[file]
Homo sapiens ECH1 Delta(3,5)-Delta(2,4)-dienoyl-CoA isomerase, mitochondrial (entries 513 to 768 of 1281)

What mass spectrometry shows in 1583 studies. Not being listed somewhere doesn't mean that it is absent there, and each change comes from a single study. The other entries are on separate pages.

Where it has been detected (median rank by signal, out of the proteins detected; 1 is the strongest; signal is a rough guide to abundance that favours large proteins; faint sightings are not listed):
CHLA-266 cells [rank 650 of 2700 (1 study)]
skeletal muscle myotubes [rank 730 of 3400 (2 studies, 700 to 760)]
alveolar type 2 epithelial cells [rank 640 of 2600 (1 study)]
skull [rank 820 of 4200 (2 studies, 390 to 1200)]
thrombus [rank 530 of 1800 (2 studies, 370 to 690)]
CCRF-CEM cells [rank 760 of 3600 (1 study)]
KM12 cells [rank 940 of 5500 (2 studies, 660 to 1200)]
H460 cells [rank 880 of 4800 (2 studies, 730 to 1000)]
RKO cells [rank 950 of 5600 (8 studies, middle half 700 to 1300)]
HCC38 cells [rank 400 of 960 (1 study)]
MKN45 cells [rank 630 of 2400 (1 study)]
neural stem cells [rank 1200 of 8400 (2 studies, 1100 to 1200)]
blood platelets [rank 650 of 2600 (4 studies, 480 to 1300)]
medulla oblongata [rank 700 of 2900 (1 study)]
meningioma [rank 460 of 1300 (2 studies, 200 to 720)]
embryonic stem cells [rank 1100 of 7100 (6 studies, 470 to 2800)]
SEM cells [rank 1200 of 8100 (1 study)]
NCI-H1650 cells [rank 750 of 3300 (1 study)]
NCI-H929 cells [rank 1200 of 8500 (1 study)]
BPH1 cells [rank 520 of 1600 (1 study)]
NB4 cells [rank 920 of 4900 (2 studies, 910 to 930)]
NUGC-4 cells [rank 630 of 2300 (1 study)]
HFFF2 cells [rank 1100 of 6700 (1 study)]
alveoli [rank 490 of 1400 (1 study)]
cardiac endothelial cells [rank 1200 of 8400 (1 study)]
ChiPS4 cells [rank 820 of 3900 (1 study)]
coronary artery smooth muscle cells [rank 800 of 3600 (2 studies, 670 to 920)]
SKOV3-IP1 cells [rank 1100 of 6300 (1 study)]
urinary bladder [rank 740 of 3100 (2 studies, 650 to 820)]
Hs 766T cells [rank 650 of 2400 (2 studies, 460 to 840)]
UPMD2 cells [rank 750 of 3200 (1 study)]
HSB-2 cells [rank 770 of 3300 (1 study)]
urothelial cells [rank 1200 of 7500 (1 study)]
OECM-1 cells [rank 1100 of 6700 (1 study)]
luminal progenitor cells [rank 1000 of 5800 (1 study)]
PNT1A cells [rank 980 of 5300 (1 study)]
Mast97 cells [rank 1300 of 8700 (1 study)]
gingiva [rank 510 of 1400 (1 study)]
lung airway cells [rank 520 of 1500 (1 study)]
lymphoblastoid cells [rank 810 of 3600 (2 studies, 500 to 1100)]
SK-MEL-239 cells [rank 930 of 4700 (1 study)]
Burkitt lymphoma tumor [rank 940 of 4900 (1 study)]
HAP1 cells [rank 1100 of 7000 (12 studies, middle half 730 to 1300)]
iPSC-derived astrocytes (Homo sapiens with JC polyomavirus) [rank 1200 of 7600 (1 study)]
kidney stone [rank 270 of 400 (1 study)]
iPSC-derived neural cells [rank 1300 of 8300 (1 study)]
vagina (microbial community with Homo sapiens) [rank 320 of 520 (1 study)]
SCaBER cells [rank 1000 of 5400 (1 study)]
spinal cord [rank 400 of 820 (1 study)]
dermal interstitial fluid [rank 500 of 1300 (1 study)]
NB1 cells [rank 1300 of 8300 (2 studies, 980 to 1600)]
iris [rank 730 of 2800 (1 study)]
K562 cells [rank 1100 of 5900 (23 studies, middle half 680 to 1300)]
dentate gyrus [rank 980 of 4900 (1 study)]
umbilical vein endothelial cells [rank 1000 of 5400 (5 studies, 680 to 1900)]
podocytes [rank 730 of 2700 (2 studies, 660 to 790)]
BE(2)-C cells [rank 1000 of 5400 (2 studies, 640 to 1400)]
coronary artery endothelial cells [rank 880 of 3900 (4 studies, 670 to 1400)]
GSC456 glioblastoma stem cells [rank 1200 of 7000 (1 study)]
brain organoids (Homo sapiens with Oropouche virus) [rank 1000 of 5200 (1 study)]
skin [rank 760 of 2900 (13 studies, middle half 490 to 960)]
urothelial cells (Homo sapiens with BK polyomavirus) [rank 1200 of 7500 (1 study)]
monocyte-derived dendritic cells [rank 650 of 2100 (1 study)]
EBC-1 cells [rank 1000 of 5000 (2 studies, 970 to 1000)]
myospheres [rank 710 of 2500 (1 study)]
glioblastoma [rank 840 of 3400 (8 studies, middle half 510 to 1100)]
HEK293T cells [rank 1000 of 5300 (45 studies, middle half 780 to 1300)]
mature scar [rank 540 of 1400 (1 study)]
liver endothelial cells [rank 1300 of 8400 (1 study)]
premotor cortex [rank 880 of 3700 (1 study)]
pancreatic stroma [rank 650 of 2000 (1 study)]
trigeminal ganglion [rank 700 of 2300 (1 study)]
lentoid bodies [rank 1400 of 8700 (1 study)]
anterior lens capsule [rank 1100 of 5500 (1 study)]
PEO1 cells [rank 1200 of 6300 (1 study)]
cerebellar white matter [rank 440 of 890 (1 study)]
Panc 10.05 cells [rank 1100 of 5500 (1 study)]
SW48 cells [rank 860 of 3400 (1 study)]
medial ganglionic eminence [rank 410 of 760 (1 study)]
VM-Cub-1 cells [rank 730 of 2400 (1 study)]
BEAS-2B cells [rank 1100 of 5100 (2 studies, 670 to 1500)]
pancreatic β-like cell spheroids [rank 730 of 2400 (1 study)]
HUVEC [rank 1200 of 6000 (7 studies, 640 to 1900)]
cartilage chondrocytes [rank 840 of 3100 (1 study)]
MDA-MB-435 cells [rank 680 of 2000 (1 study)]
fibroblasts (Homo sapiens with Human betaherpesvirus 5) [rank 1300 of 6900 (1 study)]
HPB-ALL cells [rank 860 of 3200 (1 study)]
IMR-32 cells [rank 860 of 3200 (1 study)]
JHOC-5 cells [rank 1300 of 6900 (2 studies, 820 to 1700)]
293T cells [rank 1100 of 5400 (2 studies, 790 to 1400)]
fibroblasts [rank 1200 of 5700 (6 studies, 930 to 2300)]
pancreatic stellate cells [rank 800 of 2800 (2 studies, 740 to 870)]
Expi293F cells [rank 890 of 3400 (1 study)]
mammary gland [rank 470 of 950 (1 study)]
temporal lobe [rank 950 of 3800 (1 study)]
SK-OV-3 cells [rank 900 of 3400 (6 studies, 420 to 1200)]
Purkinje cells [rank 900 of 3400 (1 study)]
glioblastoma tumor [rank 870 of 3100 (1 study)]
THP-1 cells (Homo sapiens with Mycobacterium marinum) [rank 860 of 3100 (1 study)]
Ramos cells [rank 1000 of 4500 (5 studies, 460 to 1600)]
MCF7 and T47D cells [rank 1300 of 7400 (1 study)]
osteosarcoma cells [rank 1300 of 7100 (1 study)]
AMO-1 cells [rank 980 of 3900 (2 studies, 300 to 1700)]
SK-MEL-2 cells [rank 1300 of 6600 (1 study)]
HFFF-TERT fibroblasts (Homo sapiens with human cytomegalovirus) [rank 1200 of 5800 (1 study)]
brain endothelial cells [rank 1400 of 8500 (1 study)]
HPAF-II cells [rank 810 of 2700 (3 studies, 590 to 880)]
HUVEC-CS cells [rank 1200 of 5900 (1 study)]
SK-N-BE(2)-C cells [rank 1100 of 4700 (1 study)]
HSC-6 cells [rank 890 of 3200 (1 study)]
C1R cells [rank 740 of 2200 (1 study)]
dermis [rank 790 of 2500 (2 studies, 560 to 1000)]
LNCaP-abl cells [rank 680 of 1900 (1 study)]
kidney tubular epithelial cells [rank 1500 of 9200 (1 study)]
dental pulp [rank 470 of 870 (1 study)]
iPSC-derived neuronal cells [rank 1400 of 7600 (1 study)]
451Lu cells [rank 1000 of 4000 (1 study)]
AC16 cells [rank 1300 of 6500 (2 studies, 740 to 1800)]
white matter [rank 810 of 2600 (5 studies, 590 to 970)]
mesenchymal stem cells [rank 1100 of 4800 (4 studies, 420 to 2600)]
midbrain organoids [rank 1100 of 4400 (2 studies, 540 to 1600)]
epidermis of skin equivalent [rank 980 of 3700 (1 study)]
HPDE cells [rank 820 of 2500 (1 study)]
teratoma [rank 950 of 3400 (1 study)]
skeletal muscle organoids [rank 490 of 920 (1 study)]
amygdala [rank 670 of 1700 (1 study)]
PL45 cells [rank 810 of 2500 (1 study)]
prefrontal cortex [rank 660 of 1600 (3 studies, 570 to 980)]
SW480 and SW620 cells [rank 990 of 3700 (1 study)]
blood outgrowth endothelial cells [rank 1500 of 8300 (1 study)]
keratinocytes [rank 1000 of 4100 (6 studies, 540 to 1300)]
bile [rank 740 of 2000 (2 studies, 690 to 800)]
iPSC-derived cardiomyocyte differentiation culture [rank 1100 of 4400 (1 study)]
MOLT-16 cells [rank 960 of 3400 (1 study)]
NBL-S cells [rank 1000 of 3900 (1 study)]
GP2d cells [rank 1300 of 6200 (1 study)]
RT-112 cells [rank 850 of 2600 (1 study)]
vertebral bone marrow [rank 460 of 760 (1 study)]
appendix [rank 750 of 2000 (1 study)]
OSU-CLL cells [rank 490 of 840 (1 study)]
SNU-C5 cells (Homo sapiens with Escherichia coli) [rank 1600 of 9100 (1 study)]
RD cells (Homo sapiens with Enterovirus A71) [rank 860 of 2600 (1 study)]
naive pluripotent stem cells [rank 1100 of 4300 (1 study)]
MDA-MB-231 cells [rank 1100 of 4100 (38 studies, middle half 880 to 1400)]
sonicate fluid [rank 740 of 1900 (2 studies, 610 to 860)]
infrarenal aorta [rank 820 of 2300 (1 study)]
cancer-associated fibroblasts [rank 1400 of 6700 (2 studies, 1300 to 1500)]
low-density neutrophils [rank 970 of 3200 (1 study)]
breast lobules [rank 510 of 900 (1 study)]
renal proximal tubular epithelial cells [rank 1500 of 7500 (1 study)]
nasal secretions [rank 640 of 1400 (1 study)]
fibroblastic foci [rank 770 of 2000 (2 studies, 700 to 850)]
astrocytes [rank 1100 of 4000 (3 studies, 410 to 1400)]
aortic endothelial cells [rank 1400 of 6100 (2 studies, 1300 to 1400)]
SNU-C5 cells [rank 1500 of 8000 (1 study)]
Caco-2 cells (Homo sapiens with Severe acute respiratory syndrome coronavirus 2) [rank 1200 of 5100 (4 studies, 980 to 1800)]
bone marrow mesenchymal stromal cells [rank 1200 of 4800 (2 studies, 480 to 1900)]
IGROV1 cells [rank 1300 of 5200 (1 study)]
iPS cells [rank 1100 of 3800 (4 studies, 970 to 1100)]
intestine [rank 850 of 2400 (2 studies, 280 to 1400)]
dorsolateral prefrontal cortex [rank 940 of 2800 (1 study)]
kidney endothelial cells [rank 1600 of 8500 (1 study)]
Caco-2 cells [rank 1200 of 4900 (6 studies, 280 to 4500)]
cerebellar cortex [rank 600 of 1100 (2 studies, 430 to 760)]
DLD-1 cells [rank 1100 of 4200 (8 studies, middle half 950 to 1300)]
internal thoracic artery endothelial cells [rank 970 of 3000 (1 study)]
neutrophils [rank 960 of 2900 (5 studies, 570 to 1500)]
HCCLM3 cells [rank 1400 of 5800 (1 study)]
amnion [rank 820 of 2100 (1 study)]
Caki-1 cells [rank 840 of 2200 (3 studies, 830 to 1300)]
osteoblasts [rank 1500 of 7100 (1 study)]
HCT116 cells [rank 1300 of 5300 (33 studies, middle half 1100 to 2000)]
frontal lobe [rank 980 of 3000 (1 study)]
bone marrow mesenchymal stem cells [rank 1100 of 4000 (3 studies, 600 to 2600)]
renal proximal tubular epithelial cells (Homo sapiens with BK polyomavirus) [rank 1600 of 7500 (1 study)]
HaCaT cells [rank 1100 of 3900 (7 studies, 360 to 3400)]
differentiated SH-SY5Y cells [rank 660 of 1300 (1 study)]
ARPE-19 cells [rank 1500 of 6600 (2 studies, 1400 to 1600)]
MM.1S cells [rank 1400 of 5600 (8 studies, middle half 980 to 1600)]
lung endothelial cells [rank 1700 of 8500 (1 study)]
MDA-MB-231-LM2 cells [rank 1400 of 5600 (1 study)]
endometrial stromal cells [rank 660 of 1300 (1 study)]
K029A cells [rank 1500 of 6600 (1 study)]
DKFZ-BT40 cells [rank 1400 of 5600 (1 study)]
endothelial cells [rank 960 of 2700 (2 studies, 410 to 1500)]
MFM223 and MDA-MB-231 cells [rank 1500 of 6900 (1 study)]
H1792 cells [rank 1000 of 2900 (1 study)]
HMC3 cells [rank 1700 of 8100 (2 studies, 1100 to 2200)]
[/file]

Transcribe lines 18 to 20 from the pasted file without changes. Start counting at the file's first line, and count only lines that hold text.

meningioma [rank 460 of 1300 (2 studies, 200 to 720)]
embryonic stem cells [rank 1100 of 7100 (6 studies, 470 to 2800)]
SEM cells [rank 1200 of 8100 (1 study)]